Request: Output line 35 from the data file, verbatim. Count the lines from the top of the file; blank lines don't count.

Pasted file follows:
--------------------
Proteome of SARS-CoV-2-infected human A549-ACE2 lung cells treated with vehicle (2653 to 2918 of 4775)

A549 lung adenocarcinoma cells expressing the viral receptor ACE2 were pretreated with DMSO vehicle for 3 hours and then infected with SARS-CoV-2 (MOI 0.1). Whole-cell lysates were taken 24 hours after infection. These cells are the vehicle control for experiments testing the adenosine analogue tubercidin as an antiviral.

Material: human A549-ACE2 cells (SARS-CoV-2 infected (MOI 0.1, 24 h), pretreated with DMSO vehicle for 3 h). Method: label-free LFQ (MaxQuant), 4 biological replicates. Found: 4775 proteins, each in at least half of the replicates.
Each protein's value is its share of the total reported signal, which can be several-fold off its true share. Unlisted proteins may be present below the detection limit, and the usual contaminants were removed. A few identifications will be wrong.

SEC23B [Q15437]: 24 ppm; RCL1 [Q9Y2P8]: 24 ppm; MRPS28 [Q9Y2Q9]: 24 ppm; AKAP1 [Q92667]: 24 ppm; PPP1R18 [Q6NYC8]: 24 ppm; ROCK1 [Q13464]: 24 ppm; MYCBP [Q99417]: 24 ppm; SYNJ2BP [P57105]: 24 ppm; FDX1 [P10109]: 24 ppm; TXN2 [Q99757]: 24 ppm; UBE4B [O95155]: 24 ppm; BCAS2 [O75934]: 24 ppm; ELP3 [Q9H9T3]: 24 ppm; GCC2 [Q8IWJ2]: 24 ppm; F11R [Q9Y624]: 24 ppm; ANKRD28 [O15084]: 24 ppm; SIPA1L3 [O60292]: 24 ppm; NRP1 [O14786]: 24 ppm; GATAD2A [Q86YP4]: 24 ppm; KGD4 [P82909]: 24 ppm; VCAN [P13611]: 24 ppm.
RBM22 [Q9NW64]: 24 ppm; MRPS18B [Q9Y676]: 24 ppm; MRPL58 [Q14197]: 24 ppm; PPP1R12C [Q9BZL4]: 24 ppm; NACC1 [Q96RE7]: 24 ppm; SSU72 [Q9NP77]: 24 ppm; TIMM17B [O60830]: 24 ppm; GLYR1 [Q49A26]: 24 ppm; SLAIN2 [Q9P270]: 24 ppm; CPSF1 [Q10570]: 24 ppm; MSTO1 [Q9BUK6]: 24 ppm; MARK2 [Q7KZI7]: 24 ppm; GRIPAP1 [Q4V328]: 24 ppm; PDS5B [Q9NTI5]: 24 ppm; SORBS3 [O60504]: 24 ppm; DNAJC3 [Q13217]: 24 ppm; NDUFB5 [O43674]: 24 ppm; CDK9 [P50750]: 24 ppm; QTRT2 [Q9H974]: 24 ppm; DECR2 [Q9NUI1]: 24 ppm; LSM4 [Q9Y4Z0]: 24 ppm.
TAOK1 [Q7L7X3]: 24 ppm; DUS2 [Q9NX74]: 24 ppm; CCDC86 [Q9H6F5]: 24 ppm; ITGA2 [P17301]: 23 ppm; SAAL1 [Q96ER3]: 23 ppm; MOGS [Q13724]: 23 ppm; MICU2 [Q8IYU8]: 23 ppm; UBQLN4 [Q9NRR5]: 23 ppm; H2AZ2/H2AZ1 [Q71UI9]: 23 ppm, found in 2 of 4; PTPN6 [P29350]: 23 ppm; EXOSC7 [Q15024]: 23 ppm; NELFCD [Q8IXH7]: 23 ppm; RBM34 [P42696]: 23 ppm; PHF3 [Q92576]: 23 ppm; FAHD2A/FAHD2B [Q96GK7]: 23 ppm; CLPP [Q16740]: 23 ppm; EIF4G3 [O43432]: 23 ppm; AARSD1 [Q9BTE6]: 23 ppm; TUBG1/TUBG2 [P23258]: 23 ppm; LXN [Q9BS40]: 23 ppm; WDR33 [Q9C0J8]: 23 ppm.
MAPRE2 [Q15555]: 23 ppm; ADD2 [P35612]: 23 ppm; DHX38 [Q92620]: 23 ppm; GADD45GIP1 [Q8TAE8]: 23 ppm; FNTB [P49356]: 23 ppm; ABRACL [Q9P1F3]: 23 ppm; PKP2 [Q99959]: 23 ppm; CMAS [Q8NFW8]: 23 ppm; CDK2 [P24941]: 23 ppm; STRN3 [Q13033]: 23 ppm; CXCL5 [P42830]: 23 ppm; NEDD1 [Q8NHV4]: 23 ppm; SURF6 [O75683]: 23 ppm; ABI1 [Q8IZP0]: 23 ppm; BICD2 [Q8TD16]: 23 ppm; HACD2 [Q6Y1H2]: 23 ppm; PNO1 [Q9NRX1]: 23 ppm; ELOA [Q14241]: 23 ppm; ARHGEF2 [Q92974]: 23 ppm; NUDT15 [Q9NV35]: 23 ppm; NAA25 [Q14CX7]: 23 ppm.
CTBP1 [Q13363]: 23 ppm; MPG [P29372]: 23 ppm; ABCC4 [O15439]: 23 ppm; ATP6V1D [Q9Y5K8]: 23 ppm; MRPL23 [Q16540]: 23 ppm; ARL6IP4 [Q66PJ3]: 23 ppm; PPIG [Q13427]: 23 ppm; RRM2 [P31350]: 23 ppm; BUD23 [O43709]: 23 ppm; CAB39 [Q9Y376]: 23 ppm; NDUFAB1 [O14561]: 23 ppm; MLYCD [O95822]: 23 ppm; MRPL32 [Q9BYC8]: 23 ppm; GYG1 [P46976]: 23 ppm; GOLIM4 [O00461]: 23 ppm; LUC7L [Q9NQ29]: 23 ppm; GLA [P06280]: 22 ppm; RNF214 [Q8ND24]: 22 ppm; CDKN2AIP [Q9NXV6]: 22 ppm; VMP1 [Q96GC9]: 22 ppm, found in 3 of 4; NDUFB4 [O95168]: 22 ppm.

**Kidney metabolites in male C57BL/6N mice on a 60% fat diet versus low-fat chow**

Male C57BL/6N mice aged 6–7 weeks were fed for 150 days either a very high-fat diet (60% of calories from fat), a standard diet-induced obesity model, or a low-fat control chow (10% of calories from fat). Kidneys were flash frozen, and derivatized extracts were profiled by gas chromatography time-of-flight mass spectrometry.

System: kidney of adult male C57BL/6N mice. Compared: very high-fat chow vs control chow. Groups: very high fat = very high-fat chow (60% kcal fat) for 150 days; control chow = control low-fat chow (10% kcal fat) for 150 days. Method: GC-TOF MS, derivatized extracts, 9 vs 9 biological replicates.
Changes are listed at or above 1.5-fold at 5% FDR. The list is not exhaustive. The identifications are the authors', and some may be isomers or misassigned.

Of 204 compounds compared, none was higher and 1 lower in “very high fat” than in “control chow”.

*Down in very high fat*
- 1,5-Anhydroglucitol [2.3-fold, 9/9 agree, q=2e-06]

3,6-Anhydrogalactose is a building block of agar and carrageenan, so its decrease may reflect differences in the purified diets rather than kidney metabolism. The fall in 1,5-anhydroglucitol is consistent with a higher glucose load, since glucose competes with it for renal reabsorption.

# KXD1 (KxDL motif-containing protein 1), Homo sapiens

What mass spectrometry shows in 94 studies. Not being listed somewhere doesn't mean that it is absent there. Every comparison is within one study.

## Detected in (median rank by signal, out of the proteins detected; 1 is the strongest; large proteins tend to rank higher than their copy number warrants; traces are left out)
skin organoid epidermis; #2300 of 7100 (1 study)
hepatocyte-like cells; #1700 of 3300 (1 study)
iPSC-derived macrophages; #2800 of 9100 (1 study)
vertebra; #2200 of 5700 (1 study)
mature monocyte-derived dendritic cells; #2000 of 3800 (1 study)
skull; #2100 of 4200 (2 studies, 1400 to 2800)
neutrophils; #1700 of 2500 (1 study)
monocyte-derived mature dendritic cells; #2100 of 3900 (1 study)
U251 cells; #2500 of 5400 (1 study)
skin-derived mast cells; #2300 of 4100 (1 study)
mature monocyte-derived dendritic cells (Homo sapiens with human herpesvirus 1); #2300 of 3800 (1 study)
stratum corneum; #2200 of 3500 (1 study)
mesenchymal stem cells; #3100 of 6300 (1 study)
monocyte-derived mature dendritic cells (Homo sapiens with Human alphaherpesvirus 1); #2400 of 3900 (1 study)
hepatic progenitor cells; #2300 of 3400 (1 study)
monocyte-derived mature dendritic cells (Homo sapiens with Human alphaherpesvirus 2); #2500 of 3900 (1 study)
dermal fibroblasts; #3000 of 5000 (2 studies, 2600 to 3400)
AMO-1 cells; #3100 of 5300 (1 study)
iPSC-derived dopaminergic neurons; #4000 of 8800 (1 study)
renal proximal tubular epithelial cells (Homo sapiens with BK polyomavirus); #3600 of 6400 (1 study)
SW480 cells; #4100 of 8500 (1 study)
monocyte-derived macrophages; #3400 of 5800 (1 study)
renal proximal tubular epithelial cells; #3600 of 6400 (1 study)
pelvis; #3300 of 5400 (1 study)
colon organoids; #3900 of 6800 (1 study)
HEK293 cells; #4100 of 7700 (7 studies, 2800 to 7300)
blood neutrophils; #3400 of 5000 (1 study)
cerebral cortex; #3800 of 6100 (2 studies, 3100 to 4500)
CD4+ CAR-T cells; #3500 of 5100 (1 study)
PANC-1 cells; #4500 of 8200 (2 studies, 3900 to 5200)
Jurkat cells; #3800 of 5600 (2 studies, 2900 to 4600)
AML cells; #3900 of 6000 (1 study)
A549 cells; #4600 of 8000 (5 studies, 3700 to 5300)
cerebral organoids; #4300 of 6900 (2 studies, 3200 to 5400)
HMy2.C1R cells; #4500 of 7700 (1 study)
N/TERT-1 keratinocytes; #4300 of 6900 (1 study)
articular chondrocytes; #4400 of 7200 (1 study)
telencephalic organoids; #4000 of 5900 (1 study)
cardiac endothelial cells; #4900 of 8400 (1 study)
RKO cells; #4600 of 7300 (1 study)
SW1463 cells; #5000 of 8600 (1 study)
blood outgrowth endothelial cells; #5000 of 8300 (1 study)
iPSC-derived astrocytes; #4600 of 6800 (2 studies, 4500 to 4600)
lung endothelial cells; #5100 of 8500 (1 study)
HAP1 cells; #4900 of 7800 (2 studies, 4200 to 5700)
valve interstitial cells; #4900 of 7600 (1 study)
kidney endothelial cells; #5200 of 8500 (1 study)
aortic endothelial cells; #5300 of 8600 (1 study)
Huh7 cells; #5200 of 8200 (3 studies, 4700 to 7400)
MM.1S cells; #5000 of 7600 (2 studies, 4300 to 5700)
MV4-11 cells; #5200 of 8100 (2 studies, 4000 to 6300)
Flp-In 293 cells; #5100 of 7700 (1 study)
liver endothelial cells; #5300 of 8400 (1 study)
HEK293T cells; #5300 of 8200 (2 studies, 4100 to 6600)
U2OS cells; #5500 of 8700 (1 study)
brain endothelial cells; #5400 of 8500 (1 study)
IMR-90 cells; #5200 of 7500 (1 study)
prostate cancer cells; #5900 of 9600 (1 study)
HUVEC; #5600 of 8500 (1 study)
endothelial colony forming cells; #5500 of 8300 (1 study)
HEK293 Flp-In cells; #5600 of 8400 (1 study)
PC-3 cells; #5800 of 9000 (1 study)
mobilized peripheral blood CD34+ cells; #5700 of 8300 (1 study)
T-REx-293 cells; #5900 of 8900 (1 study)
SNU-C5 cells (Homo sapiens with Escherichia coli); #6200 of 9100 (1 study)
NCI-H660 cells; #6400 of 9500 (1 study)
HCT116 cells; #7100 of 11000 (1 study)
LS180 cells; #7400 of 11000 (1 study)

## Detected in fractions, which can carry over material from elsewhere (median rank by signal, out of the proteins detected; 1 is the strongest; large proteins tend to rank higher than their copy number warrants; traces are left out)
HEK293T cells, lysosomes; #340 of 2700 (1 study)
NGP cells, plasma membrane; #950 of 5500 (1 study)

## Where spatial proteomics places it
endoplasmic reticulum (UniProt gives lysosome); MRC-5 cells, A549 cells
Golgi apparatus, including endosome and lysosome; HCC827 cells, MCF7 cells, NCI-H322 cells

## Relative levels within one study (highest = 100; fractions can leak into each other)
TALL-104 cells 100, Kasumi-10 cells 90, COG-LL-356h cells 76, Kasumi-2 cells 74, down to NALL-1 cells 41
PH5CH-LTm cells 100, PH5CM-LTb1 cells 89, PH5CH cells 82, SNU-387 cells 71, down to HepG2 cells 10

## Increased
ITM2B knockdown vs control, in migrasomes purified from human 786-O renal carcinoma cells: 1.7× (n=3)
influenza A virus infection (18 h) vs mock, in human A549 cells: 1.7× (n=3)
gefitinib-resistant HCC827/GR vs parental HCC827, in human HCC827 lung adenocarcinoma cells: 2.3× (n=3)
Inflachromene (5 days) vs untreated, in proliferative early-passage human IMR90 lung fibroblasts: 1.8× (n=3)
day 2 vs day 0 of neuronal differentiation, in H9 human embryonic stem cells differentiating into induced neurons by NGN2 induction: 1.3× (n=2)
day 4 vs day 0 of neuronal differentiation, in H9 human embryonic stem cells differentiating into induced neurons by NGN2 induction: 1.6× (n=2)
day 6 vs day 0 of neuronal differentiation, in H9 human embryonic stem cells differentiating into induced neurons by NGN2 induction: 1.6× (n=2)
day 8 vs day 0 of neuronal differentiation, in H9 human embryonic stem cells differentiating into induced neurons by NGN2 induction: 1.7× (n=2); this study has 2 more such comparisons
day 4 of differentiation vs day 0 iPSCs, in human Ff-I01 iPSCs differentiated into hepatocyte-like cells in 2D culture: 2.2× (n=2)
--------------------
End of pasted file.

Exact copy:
hepatic progenitor cells; #2300 of 3400 (1 study)